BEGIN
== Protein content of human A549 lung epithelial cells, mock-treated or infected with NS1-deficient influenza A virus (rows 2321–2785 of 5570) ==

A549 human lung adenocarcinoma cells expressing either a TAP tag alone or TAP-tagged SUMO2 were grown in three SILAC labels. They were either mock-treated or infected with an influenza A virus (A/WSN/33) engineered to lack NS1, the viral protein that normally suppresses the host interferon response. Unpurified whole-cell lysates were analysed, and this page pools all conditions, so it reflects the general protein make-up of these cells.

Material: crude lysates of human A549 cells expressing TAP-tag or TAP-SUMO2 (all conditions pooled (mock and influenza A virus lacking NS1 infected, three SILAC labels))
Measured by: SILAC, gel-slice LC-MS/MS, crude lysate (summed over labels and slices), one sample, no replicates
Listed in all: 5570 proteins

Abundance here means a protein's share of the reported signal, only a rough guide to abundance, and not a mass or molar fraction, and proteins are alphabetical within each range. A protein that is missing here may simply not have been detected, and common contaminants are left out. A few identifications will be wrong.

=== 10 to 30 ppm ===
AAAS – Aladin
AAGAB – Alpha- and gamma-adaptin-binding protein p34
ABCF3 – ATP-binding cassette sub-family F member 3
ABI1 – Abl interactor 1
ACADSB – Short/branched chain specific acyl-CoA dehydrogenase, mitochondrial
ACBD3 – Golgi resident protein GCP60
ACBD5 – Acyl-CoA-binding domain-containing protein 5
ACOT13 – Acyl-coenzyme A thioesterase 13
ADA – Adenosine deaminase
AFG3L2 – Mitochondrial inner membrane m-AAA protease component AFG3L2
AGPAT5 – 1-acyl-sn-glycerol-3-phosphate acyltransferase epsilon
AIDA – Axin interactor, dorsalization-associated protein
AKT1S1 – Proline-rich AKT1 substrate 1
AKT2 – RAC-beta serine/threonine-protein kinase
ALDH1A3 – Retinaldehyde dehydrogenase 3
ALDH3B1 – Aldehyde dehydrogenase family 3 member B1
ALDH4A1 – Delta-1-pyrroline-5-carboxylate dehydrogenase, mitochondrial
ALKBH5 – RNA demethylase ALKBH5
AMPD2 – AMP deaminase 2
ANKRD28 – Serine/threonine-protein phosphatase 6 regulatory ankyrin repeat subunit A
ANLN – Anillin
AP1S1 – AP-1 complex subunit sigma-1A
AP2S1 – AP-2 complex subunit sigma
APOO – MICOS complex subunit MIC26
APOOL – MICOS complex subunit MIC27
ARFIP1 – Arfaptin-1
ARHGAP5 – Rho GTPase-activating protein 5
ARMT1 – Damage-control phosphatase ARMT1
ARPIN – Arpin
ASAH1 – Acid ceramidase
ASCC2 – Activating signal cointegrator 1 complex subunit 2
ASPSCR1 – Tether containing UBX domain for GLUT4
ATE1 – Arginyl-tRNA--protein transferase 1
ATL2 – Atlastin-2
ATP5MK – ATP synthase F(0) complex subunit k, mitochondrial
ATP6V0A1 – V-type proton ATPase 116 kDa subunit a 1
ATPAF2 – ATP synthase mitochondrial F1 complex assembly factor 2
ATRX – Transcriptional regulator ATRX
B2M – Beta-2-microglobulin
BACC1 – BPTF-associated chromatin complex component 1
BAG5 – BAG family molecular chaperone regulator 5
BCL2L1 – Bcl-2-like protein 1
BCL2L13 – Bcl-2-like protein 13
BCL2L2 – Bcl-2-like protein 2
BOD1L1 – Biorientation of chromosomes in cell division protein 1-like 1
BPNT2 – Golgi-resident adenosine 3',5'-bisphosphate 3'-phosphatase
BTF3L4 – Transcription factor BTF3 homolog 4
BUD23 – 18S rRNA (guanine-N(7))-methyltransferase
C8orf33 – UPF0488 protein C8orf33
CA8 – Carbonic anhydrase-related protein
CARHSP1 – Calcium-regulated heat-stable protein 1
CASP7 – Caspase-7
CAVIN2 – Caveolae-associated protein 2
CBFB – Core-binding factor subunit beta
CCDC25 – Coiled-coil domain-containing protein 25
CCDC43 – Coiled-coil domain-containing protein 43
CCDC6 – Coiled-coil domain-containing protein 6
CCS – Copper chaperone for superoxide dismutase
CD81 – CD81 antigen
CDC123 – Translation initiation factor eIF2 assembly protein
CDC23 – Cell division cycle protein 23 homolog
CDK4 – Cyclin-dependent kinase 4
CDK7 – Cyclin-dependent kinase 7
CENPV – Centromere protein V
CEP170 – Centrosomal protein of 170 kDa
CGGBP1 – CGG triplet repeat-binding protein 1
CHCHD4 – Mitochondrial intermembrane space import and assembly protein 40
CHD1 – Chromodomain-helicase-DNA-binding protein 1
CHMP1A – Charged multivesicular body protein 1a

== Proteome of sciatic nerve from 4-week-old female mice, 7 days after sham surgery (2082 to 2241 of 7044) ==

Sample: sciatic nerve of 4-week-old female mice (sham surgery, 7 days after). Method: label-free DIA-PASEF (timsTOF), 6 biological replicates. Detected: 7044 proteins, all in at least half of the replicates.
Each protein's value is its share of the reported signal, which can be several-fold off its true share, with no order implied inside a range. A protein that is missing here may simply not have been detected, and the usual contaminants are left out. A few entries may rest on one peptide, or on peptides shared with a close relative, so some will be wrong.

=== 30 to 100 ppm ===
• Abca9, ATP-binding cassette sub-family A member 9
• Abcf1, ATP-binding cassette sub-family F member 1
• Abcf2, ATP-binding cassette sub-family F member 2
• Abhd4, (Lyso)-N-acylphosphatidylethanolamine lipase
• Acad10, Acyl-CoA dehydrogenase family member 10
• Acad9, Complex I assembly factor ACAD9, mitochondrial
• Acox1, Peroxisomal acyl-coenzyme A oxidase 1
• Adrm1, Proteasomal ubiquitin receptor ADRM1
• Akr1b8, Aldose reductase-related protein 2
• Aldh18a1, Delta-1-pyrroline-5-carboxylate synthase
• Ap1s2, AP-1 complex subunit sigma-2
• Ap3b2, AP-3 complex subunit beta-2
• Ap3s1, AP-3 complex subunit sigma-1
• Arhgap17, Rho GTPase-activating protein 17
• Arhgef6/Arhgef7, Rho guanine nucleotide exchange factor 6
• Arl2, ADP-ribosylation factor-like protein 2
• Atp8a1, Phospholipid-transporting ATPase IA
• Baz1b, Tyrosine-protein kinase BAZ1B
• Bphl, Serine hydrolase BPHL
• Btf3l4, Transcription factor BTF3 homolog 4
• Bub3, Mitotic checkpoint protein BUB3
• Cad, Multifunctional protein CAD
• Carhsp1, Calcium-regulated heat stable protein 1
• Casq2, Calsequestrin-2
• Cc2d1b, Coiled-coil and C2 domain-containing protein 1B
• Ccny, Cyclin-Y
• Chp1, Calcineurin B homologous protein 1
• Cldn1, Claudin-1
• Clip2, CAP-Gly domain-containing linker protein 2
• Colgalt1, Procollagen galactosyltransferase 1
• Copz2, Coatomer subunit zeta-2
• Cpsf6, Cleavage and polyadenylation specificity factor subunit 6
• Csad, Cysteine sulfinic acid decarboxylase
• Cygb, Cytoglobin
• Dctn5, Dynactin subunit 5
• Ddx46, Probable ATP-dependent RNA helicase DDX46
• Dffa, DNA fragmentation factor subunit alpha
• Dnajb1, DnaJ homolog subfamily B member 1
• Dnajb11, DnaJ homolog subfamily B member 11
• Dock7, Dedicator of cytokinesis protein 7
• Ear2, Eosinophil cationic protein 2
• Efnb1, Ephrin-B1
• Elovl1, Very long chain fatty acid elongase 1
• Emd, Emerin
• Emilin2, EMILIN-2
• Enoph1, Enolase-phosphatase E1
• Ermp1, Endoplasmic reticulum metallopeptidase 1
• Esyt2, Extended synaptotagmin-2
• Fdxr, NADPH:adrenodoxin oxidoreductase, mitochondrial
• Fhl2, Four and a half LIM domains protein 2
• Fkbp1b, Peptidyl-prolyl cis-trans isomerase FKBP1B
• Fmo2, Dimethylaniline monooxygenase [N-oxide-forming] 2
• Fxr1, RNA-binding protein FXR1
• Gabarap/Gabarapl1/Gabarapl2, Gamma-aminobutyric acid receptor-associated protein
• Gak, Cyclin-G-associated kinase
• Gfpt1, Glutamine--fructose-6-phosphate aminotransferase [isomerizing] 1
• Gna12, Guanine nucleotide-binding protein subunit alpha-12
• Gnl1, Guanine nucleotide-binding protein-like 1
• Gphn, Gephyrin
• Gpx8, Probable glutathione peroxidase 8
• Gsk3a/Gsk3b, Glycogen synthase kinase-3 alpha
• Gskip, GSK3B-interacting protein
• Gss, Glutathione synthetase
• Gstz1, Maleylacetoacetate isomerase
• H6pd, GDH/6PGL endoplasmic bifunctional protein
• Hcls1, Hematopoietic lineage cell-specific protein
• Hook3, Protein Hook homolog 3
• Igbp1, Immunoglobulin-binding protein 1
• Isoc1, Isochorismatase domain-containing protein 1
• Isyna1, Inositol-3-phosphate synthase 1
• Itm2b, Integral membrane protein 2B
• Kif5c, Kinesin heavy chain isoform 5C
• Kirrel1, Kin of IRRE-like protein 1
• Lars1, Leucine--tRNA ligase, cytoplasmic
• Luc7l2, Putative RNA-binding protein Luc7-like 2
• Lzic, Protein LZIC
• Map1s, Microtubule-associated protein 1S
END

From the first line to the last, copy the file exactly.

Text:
== Protein content of human A549 lung epithelial cells, mock-treated or infected with NS1-deficient influenza A virus (rows 2321–2785 of 5570) ==

A549 human lung adenocarcinoma cells expressing either a TAP tag alone or TAP-tagged SUMO2 were grown in three SILAC labels. They were either mock-treated or infected with an influenza A virus (A/WSN/33) engineered to lack NS1, the viral protein that normally suppresses the host interferon response. Unpurified whole-cell lysates were analysed, and this page pools all conditions, so it reflects the general protein make-up of these cells.

Material: crude lysates of human A549 cells expressing TAP-tag or TAP-SUMO2 (all conditions pooled (mock and influenza A virus lacking NS1 infected, three SILAC labels))
Measured by: SILAC, gel-slice LC-MS/MS, crude lysate (summed over labels and slices), one sample, no replicates
Listed in all: 5570 proteins

Abundance here means a protein's share of the reported signal, only a rough guide to abundance, and not a mass or molar fraction, and proteins are alphabetical within each range. A protein that is missing here may simply not have been detected, and common contaminants are left out. A few identifications will be wrong.

=== 10 to 30 ppm ===
AAAS – Aladin
AAGAB – Alpha- and gamma-adaptin-binding protein p34
ABCF3 – ATP-binding cassette sub-family F member 3
ABI1 – Abl interactor 1
ACADSB – Short/branched chain specific acyl-CoA dehydrogenase, mitochondrial
ACBD3 – Golgi resident protein GCP60
ACBD5 – Acyl-CoA-binding domain-containing protein 5
ACOT13 – Acyl-coenzyme A thioesterase 13
ADA – Adenosine deaminase
AFG3L2 – Mitochondrial inner membrane m-AAA protease component AFG3L2
AGPAT5 – 1-acyl-sn-glycerol-3-phosphate acyltransferase epsilon
AIDA – Axin interactor, dorsalization-associated protein
AKT1S1 – Proline-rich AKT1 substrate 1
AKT2 – RAC-beta serine/threonine-protein kinase
ALDH1A3 – Retinaldehyde dehydrogenase 3
ALDH3B1 – Aldehyde dehydrogenase family 3 member B1
ALDH4A1 – Delta-1-pyrroline-5-carboxylate dehydrogenase, mitochondrial
ALKBH5 – RNA demethylase ALKBH5
AMPD2 – AMP deaminase 2
ANKRD28 – Serine/threonine-protein phosphatase 6 regulatory ankyrin repeat subunit A
ANLN – Anillin
AP1S1 – AP-1 complex subunit sigma-1A
AP2S1 – AP-2 complex subunit sigma
APOO – MICOS complex subunit MIC26
APOOL – MICOS complex subunit MIC27
ARFIP1 – Arfaptin-1
ARHGAP5 – Rho GTPase-activating protein 5
ARMT1 – Damage-control phosphatase ARMT1
ARPIN – Arpin
ASAH1 – Acid ceramidase
ASCC2 – Activating signal cointegrator 1 complex subunit 2
ASPSCR1 – Tether containing UBX domain for GLUT4
ATE1 – Arginyl-tRNA--protein transferase 1
ATL2 – Atlastin-2
ATP5MK – ATP synthase F(0) complex subunit k, mitochondrial
ATP6V0A1 – V-type proton ATPase 116 kDa subunit a 1
ATPAF2 – ATP synthase mitochondrial F1 complex assembly factor 2
ATRX – Transcriptional regulator ATRX
B2M – Beta-2-microglobulin
BACC1 – BPTF-associated chromatin complex component 1
BAG5 – BAG family molecular chaperone regulator 5
BCL2L1 – Bcl-2-like protein 1
BCL2L13 – Bcl-2-like protein 13
BCL2L2 – Bcl-2-like protein 2
BOD1L1 – Biorientation of chromosomes in cell division protein 1-like 1
BPNT2 – Golgi-resident adenosine 3',5'-bisphosphate 3'-phosphatase
BTF3L4 – Transcription factor BTF3 homolog 4
BUD23 – 18S rRNA (guanine-N(7))-methyltransferase
C8orf33 – UPF0488 protein C8orf33
CA8 – Carbonic anhydrase-related protein
CARHSP1 – Calcium-regulated heat-stable protein 1
CASP7 – Caspase-7
CAVIN2 – Caveolae-associated protein 2
CBFB – Core-binding factor subunit beta
CCDC25 – Coiled-coil domain-containing protein 25
CCDC43 – Coiled-coil domain-containing protein 43
CCDC6 – Coiled-coil domain-containing protein 6
CCS – Copper chaperone for superoxide dismutase
CD81 – CD81 antigen
CDC123 – Translation initiation factor eIF2 assembly protein
CDC23 – Cell division cycle protein 23 homolog
CDK4 – Cyclin-dependent kinase 4
CDK7 – Cyclin-dependent kinase 7
CENPV – Centromere protein V
CEP170 – Centrosomal protein of 170 kDa
CGGBP1 – CGG triplet repeat-binding protein 1
CHCHD4 – Mitochondrial intermembrane space import and assembly protein 40
CHD1 – Chromodomain-helicase-DNA-binding protein 1
CHMP1A – Charged multivesicular body protein 1a

== Proteome of sciatic nerve from 4-week-old female mice, 7 days after sham surgery (2082 to 2241 of 7044) ==

Sample: sciatic nerve of 4-week-old female mice (sham surgery, 7 days after). Method: label-free DIA-PASEF (timsTOF), 6 biological replicates. Detected: 7044 proteins, all in at least half of the replicates.
Each protein's value is its share of the reported signal, which can be several-fold off its true share, with no order implied inside a range. A protein that is missing here may simply not have been detected, and the usual contaminants are left out. A few entries may rest on one peptide, or on peptides shared with a close relative, so some will be wrong.

=== 30 to 100 ppm ===
• Abca9, ATP-binding cassette sub-family A member 9
• Abcf1, ATP-binding cassette sub-family F member 1
• Abcf2, ATP-binding cassette sub-family F member 2
• Abhd4, (Lyso)-N-acylphosphatidylethanolamine lipase
• Acad10, Acyl-CoA dehydrogenase family member 10
• Acad9, Complex I assembly factor ACAD9, mitochondrial
• Acox1, Peroxisomal acyl-coenzyme A oxidase 1
• Adrm1, Proteasomal ubiquitin receptor ADRM1
• Akr1b8, Aldose reductase-related protein 2
• Aldh18a1, Delta-1-pyrroline-5-carboxylate synthase
• Ap1s2, AP-1 complex subunit sigma-2
• Ap3b2, AP-3 complex subunit beta-2
• Ap3s1, AP-3 complex subunit sigma-1
• Arhgap17, Rho GTPase-activating protein 17
• Arhgef6/Arhgef7, Rho guanine nucleotide exchange factor 6
• Arl2, ADP-ribosylation factor-like protein 2
• Atp8a1, Phospholipid-transporting ATPase IA
• Baz1b, Tyrosine-protein kinase BAZ1B
• Bphl, Serine hydrolase BPHL
• Btf3l4, Transcription factor BTF3 homolog 4
• Bub3, Mitotic checkpoint protein BUB3
• Cad, Multifunctional protein CAD
• Carhsp1, Calcium-regulated heat stable protein 1
• Casq2, Calsequestrin-2
• Cc2d1b, Coiled-coil and C2 domain-containing protein 1B
• Ccny, Cyclin-Y
• Chp1, Calcineurin B homologous protein 1
• Cldn1, Claudin-1
• Clip2, CAP-Gly domain-containing linker protein 2
• Colgalt1, Procollagen galactosyltransferase 1
• Copz2, Coatomer subunit zeta-2
• Cpsf6, Cleavage and polyadenylation specificity factor subunit 6
• Csad, Cysteine sulfinic acid decarboxylase
• Cygb, Cytoglobin
• Dctn5, Dynactin subunit 5
• Ddx46, Probable ATP-dependent RNA helicase DDX46
• Dffa, DNA fragmentation factor subunit alpha
• Dnajb1, DnaJ homolog subfamily B member 1
• Dnajb11, DnaJ homolog subfamily B member 11
• Dock7, Dedicator of cytokinesis protein 7
• Ear2, Eosinophil cationic protein 2
• Efnb1, Ephrin-B1
• Elovl1, Very long chain fatty acid elongase 1
• Emd, Emerin
• Emilin2, EMILIN-2
• Enoph1, Enolase-phosphatase E1
• Ermp1, Endoplasmic reticulum metallopeptidase 1
• Esyt2, Extended synaptotagmin-2
• Fdxr, NADPH:adrenodoxin oxidoreductase, mitochondrial
• Fhl2, Four and a half LIM domains protein 2
• Fkbp1b, Peptidyl-prolyl cis-trans isomerase FKBP1B
• Fmo2, Dimethylaniline monooxygenase [N-oxide-forming] 2
• Fxr1, RNA-binding protein FXR1
• Gabarap/Gabarapl1/Gabarapl2, Gamma-aminobutyric acid receptor-associated protein
• Gak, Cyclin-G-associated kinase
• Gfpt1, Glutamine--fructose-6-phosphate aminotransferase [isomerizing] 1
• Gna12, Guanine nucleotide-binding protein subunit alpha-12
• Gnl1, Guanine nucleotide-binding protein-like 1
• Gphn, Gephyrin
• Gpx8, Probable glutathione peroxidase 8
• Gsk3a/Gsk3b, Glycogen synthase kinase-3 alpha
• Gskip, GSK3B-interacting protein
• Gss, Glutathione synthetase
• Gstz1, Maleylacetoacetate isomerase
• H6pd, GDH/6PGL endoplasmic bifunctional protein
• Hcls1, Hematopoietic lineage cell-specific protein
• Hook3, Protein Hook homolog 3
• Igbp1, Immunoglobulin-binding protein 1
• Isoc1, Isochorismatase domain-containing protein 1
• Isyna1, Inositol-3-phosphate synthase 1
• Itm2b, Integral membrane protein 2B
• Kif5c, Kinesin heavy chain isoform 5C
• Kirrel1, Kin of IRRE-like protein 1
• Lars1, Leucine--tRNA ligase, cytoplasmic
• Luc7l2, Putative RNA-binding protein Luc7-like 2
• Lzic, Protein LZIC
• Map1s, Microtubule-associated protein 1S